Flu Deaths Run in the Family


1918Flu_photo.jpg Everyone gets the flu. Some are more likely to die from it, reports New Scientist. A study published in The Journal of Infectious Diseases looked at death certificates and family records going back 100 years and found that blood relatives of flu victims were more likely to die than nonrelatives, even during different flu outbreaks. Risks increased with relatedness: siblings were 74% more likely to die than unrelateds; blood uncles 22%; first cousins 16%. Victims’ spouses were also more likely to die, probably because they lived in the same house. The team is tracking relatives of people who died recently to see if they too are at increased risk, and if flu vaccinations help…. Good question.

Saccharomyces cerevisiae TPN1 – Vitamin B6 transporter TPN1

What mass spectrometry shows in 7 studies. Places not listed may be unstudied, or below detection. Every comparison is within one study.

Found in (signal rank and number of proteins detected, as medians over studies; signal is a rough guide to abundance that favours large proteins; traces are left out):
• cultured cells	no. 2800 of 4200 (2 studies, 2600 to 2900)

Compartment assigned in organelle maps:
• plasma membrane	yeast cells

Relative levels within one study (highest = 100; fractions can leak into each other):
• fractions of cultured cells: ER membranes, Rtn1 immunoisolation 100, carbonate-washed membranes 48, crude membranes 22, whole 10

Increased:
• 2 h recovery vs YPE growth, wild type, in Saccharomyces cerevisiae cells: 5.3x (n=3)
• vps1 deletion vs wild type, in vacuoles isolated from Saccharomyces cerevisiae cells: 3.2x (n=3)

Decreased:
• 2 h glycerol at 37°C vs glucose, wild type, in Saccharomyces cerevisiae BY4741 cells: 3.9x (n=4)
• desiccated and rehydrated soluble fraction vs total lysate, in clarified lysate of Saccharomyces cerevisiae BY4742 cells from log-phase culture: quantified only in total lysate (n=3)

Julia Whitty is Mother Jones’ environmental correspondent. You can read from her new book, The Fragile Edge, and other writings, here.

Fact:

Mother Jones was founded as a nonprofit in 1976 because we knew corporations and the wealthy wouldn’t fund the type of hard-hitting journalism we set out to do.

Today, reader support makes up about two-thirds of our budget, allows us to dig deep on stories that matter, and lets us keep our reporting free for everyone. If you value what you get from Mother Jones, please join us with a tax-deductible donation so we can keep on doing the type of journalism that 2018 demands.

Donate Now
  • Julia Whitty is the environmental correspondent for Mother Jones. Her latest book is Deep Blue Home: An Intimate Ecology of Our Wild Ocean. For more of her stories, click here.